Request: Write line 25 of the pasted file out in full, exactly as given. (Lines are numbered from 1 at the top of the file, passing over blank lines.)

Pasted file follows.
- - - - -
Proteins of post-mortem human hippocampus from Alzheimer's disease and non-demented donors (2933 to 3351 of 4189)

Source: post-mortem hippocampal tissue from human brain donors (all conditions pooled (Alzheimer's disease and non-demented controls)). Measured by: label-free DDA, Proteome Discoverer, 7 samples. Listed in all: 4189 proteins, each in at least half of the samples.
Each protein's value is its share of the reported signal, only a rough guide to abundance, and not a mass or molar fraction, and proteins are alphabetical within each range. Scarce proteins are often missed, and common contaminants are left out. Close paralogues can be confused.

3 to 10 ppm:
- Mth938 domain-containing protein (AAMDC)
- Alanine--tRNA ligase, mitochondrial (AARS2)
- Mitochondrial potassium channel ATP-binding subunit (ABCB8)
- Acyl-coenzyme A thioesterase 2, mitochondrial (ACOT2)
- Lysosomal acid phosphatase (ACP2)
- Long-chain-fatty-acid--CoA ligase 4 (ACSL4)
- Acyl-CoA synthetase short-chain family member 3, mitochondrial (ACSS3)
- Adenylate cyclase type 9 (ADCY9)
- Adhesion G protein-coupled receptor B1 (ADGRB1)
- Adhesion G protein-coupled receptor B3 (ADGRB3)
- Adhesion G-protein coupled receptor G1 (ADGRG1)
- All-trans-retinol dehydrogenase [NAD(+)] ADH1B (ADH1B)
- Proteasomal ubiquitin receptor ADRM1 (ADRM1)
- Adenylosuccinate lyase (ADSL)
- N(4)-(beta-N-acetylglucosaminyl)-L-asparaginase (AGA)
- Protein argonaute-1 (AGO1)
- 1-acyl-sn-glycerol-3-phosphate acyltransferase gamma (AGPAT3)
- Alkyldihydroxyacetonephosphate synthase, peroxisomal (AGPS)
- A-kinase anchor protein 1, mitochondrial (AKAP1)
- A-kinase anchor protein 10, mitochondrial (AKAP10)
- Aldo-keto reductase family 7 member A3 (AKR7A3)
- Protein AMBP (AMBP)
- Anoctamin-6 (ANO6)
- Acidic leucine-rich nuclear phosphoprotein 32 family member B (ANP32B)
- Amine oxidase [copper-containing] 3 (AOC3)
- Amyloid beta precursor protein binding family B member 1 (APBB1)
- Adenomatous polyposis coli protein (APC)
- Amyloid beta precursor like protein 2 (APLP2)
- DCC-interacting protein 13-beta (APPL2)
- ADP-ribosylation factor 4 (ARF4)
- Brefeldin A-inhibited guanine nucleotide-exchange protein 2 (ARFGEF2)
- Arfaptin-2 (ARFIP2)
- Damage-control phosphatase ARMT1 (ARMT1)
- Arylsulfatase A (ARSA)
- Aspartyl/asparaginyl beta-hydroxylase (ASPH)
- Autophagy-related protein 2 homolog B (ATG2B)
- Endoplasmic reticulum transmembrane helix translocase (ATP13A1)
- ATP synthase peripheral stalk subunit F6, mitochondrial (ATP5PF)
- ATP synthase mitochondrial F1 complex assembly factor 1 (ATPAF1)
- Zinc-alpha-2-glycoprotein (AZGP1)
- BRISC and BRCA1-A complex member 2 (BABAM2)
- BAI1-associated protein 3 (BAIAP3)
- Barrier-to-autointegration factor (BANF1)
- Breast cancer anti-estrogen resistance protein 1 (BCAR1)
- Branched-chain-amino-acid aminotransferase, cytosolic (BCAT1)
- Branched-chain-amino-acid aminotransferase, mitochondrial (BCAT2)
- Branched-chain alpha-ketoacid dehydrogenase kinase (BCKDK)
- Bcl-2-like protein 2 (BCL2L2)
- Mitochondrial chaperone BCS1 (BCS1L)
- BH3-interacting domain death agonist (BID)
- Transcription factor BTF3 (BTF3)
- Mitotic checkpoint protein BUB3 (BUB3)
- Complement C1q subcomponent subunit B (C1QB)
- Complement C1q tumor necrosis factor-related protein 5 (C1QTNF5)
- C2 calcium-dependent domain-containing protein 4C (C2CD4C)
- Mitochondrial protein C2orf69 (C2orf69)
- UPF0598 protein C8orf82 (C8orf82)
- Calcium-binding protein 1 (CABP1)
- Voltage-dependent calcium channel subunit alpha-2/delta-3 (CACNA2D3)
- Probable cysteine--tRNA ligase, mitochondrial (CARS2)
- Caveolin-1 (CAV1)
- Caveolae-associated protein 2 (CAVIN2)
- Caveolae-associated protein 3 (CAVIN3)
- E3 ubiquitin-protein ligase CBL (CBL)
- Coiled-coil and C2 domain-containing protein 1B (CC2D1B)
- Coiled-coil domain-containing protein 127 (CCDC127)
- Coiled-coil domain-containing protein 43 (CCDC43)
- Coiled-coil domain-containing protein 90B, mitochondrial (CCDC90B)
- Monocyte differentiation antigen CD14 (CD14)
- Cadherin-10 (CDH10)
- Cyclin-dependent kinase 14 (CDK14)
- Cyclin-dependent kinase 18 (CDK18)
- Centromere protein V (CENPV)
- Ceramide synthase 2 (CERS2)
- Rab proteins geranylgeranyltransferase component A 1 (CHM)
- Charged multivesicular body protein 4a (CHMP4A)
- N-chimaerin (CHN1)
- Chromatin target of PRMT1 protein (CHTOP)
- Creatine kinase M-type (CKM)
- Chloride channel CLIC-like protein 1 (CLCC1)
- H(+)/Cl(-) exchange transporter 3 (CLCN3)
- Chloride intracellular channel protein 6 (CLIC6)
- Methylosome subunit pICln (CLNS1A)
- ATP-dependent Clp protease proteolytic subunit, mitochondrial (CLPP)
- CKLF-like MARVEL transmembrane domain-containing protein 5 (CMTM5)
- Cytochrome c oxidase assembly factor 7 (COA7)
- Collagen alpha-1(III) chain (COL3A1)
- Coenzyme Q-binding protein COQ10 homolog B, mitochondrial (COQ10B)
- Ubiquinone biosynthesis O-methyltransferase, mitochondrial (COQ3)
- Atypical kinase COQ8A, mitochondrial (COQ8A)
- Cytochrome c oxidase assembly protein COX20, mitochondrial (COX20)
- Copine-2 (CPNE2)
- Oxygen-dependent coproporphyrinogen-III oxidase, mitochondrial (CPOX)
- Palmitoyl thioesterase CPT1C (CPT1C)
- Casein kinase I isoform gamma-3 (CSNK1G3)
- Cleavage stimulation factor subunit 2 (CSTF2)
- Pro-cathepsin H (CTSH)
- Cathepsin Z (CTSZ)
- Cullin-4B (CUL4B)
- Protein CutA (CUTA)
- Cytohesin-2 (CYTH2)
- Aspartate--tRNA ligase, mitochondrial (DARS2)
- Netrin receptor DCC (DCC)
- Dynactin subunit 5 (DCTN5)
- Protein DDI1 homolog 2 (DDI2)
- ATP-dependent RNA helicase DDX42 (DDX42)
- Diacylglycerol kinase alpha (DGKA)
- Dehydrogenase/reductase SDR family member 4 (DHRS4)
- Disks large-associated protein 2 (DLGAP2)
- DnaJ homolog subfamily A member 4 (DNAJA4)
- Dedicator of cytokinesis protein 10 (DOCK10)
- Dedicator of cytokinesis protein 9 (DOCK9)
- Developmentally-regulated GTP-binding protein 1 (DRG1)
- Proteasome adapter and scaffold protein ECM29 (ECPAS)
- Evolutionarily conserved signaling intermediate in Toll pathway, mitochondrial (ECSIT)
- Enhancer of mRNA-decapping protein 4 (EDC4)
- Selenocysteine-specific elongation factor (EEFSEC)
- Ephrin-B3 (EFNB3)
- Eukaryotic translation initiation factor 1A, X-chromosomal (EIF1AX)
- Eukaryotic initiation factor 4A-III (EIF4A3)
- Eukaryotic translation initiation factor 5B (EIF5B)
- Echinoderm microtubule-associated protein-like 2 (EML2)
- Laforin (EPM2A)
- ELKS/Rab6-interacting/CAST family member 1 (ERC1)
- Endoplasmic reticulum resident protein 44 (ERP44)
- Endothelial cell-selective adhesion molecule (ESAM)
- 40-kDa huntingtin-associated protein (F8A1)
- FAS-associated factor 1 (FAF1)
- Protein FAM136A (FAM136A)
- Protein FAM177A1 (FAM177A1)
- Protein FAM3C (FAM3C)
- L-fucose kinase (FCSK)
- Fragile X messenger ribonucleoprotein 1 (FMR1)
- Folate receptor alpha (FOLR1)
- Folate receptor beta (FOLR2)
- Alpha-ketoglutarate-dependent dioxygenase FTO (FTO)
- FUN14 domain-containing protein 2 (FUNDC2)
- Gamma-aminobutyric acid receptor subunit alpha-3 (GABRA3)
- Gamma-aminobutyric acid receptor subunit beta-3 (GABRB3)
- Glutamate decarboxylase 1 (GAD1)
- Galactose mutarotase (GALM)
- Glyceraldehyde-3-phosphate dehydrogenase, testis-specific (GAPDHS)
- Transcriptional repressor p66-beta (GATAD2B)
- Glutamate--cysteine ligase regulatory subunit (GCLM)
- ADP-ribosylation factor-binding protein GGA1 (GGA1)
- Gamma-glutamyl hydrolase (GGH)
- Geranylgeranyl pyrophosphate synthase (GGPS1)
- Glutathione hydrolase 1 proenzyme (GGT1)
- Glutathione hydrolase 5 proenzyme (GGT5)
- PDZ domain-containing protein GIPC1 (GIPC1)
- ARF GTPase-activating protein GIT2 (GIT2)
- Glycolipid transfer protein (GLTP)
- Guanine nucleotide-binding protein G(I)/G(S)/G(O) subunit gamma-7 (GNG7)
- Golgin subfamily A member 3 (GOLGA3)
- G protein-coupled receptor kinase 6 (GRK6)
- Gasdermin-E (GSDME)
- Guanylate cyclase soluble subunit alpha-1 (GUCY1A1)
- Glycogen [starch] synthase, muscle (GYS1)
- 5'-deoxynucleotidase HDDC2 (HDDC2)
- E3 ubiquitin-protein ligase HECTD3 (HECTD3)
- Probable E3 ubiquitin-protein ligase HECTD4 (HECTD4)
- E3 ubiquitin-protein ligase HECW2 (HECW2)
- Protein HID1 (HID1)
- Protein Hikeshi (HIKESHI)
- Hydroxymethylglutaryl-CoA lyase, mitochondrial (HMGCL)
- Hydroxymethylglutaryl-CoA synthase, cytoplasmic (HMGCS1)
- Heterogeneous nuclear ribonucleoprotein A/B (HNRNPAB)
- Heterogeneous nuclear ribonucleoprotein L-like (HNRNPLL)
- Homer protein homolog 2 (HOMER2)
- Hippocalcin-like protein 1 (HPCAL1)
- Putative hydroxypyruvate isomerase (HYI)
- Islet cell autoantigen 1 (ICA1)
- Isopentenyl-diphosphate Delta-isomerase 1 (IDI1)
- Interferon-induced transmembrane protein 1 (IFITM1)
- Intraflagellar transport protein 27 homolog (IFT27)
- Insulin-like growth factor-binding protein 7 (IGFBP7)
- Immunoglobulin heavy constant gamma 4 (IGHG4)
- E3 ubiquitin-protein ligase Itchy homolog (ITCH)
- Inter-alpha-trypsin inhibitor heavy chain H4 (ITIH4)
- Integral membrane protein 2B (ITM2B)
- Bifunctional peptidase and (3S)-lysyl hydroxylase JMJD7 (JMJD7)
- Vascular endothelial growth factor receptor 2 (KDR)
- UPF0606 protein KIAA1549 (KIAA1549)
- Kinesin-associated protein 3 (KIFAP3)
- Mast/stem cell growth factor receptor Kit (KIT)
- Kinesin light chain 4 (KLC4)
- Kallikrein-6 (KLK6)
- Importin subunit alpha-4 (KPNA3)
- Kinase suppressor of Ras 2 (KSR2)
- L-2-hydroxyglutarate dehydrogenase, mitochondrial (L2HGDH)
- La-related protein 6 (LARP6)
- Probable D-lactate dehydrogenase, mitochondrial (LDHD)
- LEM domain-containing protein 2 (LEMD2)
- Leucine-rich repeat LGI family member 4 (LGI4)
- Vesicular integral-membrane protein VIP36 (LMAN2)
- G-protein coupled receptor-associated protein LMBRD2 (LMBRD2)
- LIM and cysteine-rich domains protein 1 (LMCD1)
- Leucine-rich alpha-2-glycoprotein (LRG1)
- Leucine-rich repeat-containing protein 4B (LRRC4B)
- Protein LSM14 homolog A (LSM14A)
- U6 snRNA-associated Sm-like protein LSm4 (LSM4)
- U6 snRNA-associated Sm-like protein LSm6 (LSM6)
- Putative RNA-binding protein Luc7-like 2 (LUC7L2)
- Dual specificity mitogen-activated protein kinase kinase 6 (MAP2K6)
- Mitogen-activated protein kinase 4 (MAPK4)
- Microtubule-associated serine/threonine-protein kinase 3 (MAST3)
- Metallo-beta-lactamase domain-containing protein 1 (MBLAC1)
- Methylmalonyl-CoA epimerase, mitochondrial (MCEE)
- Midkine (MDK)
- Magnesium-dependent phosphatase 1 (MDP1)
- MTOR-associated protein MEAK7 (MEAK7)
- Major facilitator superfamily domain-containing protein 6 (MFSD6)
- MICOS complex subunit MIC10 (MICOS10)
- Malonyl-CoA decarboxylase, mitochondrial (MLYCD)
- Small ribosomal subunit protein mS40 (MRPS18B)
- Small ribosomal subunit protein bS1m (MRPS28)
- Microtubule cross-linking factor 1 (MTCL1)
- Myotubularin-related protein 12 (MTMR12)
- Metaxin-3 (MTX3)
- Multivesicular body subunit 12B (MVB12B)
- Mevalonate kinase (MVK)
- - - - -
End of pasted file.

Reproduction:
- Aldo-keto reductase family 7 member A3 (AKR7A3)